It is hard to imagine what it would be like to be singled out as the only person on earth for something. That is exactly what happened to Noah in his generation. After reading that God regretted and grieved creating humanity, deciding to blot out His creation, we also read that there was one man, Noah, who, instead of being subjected to the judgment of God, found favor in God’s sight.
Here is one man, among the whole of humanity at this time, whom God looks upon and lavishes grace. Since humanity had rebelled against God in the Garden the account of the beginning of history has been pretty dark and despairing.
From the snapshots provided us in Genesis to this point, it is not hard to get glimpses of why God would make the sweeping assessment that the earth is filled with corruption. Like lungs filled with fluid, the violence that has blanketed the earth is depriving humanity of oxygen and quickly choking out all of life.
The fact that a song celebrating the most violent aggressors is found right in the middle of the narrative, is proof positive that the view and practice of violence then, rivals our most gratuitous and grotesque horror flicks now. Against this bleak backdrop, we are introduced to Noah. A man who is described as righteous, blameless, and obedient.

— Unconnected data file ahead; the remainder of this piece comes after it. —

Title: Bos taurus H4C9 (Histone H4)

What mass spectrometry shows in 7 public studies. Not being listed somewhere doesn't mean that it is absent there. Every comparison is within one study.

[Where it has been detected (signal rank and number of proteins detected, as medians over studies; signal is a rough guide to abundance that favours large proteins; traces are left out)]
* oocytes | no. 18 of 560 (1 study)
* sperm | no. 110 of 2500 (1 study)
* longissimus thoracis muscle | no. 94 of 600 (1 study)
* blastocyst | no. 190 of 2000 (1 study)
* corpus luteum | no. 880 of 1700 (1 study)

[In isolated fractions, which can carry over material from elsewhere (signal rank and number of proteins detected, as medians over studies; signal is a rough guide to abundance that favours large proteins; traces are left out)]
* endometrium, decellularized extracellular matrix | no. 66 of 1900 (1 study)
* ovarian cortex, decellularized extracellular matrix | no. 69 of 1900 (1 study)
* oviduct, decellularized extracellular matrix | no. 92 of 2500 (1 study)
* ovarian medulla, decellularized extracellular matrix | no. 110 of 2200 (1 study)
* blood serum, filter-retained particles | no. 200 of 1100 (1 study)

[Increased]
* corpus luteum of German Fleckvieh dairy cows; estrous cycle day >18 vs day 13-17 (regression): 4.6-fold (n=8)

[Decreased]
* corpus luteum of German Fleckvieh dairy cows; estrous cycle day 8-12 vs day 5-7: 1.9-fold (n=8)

What could be passed over as a mere footnote, a comment lost in the cacophony of corruption and violence, is a four-word description that is perhaps the most important characteristic of this man who went against the grain. Tucked in this narrative is the statement, “Noah walked with God.” In a culture of men who were the captain of their own ship, the master of their own domain,
Noah was courageous enough to walk the path that, we must assume, no one else was walking. Imagine the opposition this provoked. It would be like pushing against the flow of an ocean of gladiators moving with intensity and savagery that leaves one sapped of all reserves and battered by the onslaught of unending body blows. It is hard to comprehend the audacity, the resolve involved in Noah waking up each morning, bandaging his bruises, and stepping back into the fray he knew awaited him.
Perhaps that sounds futile to you. I believe what drove Noah to walk with God day after day, year after year, decade after decade is the same thing that can be the driving force for us to walk with God as well. “Noah found favor in the eyes of the Lord.” The society around him was facing the judgment of God, and Noah found animosity from them. Before God, however, he found grace. Instead of the judgment of God, through Christ we can find favor in the eyes of the Lord. You may feel as though you are the only one walking with God in your world. Be encouraged to remain steadfast by the life of Noah. But be even more encouraged by the grace of God washing over you in Christ. Pause and pay attention to God’s grace in your life. That is the pathway to joy.
In the face of the judgment of God, that is the motivating power of grace.
This article appeared here.